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GPs Told To Report Prescription Drug Addicts
GPs should collect anonymous data on patients they believe are addicted to prescription drugs, as part of a crackdown being recommended by MPs.
The Home Affairs Select Committee said there was a lack of data on misuse and supply of prescription drugs for non-medicinal purposes and that the spread and scale of the problem needs to be established.
Further efforts to tackle "doctor-shopping" - when addicts visit multiple practices to request specific drugs - are also needed, the group of MPs said.
The committee heard estimates that as many as 1.5 million people were hooked on prescription drugs in the UK - far higher than the number of those in treatment for addiction to illegal drugs.
Committee chair Keith Vaz MP said: "The abuse of these types of substances is taking place in the shadows and its extent is still unquantified.
"Local GPs need to report their suspicions and collate information to illuminate this problem."
Lack of action would lead to "catastrophic consequences", Mr Vaz said.
In its report, the committee said it recognises the "difficulties" in gathering information on prescription drug addicts due to the "sensitivity of medical data".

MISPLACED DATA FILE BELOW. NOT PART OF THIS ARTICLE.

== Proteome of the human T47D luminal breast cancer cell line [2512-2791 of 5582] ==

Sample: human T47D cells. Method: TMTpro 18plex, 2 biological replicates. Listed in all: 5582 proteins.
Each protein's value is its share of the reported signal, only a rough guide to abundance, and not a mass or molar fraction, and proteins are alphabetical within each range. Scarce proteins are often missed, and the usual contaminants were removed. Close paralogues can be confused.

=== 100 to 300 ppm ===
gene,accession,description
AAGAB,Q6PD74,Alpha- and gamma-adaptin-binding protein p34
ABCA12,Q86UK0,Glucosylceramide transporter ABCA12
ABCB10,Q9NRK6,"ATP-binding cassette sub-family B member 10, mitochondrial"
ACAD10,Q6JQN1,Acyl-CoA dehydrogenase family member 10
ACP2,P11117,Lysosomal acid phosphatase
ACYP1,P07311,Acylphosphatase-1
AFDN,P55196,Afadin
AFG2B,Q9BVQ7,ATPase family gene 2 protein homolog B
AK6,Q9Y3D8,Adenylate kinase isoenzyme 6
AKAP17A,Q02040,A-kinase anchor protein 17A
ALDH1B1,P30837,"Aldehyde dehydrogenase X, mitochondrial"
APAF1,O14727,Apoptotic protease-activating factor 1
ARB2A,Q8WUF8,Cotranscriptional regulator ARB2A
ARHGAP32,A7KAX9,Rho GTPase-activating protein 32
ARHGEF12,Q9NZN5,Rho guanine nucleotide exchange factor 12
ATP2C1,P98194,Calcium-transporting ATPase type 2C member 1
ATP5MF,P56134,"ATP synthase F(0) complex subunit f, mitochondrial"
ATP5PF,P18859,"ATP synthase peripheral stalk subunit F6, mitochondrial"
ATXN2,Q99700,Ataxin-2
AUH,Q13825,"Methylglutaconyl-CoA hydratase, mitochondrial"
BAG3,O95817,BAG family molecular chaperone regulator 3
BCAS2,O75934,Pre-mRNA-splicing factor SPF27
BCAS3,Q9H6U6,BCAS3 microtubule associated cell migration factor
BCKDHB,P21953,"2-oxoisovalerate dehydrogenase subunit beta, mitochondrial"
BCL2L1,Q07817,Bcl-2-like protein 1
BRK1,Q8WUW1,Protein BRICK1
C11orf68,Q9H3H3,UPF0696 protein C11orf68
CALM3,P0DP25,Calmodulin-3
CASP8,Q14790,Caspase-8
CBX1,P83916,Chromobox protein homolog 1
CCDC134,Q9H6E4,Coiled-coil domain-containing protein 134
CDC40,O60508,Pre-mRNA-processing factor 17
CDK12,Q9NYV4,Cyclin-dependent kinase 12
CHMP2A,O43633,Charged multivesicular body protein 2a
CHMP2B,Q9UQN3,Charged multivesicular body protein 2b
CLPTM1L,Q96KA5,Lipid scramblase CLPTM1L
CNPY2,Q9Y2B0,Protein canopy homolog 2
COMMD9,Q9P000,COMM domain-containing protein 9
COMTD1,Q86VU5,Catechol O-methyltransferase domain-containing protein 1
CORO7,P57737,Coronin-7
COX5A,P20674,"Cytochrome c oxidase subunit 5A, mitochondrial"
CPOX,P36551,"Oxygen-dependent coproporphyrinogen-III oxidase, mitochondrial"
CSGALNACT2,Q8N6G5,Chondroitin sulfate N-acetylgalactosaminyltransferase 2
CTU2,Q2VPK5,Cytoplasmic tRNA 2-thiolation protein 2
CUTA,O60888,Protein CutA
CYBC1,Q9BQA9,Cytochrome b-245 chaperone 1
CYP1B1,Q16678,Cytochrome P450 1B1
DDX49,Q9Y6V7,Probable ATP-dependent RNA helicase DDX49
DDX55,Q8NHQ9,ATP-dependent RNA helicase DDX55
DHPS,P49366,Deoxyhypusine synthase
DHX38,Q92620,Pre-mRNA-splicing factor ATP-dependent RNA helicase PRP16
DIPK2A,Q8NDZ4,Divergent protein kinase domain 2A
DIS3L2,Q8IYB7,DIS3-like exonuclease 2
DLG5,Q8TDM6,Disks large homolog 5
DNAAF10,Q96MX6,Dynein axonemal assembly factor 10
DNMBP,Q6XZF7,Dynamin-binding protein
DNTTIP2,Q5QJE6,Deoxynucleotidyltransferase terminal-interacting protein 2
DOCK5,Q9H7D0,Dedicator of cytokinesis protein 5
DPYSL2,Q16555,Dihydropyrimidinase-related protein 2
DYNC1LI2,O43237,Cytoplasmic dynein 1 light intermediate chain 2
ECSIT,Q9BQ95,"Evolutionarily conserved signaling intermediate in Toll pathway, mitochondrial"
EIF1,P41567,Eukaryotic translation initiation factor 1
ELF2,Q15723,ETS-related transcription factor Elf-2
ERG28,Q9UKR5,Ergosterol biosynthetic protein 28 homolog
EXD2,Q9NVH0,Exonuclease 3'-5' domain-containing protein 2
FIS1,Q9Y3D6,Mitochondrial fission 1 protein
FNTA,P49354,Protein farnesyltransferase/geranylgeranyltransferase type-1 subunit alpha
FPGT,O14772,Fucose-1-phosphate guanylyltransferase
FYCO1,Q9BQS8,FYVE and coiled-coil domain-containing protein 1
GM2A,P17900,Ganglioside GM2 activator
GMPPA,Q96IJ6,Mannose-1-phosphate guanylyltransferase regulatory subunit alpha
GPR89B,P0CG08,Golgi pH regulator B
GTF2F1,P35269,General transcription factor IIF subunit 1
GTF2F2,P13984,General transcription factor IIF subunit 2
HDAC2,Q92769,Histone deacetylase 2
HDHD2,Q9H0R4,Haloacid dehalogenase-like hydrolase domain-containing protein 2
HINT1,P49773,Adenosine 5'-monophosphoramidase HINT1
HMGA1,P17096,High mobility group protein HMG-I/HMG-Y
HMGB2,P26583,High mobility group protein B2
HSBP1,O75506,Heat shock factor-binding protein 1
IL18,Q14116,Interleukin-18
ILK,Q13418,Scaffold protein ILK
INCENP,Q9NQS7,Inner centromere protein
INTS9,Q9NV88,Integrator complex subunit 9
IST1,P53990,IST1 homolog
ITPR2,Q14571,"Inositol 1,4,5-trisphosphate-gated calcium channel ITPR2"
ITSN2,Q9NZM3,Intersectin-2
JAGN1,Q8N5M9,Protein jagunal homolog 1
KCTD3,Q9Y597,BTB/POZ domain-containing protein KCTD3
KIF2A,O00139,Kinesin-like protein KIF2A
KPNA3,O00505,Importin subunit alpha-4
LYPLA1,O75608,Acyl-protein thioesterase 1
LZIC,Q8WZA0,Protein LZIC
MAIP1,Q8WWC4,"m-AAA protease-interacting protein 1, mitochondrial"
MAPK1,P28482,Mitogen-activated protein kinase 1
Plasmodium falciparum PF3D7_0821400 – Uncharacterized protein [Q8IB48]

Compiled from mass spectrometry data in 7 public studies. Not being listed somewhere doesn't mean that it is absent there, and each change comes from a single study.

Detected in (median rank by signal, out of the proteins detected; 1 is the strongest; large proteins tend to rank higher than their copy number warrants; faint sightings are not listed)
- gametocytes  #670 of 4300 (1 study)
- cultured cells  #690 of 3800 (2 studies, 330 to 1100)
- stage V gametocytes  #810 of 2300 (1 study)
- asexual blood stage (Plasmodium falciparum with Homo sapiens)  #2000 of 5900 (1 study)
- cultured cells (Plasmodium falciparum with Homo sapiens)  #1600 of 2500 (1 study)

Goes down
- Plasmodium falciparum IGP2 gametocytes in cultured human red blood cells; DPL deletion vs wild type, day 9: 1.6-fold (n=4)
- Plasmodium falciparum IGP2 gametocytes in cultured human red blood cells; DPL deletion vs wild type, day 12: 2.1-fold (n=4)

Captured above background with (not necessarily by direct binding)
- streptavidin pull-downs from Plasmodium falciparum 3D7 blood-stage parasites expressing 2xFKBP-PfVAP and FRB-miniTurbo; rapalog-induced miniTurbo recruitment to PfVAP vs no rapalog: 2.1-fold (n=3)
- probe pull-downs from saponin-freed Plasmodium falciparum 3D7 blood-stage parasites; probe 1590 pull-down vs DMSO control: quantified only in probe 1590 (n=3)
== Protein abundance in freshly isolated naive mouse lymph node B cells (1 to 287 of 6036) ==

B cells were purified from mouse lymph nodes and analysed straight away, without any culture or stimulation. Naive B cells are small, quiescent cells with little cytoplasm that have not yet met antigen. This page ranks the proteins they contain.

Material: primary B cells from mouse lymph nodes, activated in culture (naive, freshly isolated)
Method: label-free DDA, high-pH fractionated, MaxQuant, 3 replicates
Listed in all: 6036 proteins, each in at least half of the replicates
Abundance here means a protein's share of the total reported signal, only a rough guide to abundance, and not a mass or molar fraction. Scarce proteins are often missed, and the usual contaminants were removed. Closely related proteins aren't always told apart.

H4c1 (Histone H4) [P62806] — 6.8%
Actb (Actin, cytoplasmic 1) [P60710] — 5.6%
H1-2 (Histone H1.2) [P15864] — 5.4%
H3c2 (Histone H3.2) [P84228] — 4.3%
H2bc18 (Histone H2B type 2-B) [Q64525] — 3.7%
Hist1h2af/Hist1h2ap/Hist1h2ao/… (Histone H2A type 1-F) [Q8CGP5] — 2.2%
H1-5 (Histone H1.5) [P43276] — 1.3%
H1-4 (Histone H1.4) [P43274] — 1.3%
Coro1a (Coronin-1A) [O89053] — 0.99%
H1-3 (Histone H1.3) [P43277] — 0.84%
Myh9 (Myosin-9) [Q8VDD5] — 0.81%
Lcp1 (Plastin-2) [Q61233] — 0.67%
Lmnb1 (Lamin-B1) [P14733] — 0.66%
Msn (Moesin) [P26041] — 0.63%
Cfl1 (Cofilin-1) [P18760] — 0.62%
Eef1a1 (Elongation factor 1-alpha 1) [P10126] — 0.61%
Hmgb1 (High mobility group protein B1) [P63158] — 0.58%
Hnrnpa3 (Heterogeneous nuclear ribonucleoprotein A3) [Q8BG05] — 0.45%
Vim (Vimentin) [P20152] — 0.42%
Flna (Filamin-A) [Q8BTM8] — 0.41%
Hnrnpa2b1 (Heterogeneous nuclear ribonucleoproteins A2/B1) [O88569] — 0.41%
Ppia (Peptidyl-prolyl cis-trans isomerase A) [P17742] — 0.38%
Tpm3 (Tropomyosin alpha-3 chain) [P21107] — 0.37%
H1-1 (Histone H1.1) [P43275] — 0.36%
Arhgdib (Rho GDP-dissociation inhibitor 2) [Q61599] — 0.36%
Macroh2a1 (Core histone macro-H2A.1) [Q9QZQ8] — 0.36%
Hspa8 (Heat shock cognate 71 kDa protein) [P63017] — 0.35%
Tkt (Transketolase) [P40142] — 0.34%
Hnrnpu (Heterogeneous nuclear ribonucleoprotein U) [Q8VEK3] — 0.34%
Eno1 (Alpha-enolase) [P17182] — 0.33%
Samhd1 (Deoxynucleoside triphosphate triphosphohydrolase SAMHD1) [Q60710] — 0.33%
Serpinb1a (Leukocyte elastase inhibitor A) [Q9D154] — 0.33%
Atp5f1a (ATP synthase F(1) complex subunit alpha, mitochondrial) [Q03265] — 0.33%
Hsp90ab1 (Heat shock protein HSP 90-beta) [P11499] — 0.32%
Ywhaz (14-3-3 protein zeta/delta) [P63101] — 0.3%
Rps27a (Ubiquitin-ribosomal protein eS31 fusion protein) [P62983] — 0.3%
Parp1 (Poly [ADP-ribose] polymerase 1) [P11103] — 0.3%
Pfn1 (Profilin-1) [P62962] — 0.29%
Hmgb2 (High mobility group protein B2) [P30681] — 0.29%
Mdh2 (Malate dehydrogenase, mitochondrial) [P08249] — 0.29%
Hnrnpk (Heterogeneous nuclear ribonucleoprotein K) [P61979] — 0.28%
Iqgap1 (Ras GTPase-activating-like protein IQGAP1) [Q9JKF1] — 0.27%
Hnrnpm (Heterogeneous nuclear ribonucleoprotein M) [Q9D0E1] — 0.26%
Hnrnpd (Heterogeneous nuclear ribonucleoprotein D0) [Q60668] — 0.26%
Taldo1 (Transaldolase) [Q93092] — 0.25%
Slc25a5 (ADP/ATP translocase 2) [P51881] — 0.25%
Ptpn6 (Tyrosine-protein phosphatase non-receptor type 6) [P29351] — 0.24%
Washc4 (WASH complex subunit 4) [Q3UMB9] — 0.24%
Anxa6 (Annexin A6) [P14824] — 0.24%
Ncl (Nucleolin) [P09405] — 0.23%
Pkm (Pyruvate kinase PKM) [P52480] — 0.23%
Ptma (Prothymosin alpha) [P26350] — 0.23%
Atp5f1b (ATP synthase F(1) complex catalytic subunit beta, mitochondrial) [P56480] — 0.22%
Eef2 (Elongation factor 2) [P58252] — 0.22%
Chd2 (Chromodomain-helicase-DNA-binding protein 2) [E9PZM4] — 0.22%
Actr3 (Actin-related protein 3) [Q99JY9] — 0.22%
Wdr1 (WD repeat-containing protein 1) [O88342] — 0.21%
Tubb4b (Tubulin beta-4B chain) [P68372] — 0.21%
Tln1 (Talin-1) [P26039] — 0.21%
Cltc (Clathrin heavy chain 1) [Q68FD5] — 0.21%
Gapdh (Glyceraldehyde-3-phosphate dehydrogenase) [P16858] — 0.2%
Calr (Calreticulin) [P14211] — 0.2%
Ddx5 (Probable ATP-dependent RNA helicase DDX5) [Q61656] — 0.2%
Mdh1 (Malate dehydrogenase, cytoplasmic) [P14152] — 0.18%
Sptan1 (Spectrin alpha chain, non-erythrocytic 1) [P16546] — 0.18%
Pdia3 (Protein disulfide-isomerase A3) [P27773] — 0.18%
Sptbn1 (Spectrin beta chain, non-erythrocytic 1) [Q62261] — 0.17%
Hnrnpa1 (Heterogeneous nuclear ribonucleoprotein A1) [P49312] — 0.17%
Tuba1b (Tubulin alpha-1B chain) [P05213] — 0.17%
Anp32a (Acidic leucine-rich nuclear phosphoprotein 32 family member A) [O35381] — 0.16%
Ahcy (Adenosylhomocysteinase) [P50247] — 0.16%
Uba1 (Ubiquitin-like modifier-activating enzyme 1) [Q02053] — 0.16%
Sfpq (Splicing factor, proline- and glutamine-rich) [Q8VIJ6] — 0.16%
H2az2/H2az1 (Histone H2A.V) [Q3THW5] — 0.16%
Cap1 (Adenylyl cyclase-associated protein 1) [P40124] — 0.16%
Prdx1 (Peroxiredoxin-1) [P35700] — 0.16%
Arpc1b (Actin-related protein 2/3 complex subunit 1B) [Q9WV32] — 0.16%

But immediate steps still need to be taken to introduce a system whereby anonymous data can be collated to "fully understand where the problem lies", the cross-party group said.
"We recommend that medical practices start an anonymous data collection of those patients who have been proven to be, or a medical professional has reasonable suspicion of being, addicted to prescription drugs and how they are being supplied," the report said.
The MPs recommended that the Royal College of General Practitioners produce guidance for GPs treating addiction to prescription drugs, stating that all cases ought to be recorded on the National Drug Treatment Monitoring System.
Under the previous health service structure, primary care trusts would alert all practices in the local area if there was an individual visiting multiple practices to request specific drugs, the MPs said.
The highlighting of so-called doctor shopping now needs to be "formalised" in order for it to continue with the structural changes in healthcare in UK, the MPs said.
NHS England should issue guidance to local clinical commissioning groups (CCGs), so they take on the gathering of data on patients visiting multiple practices to request specific drugs, the report also recommended.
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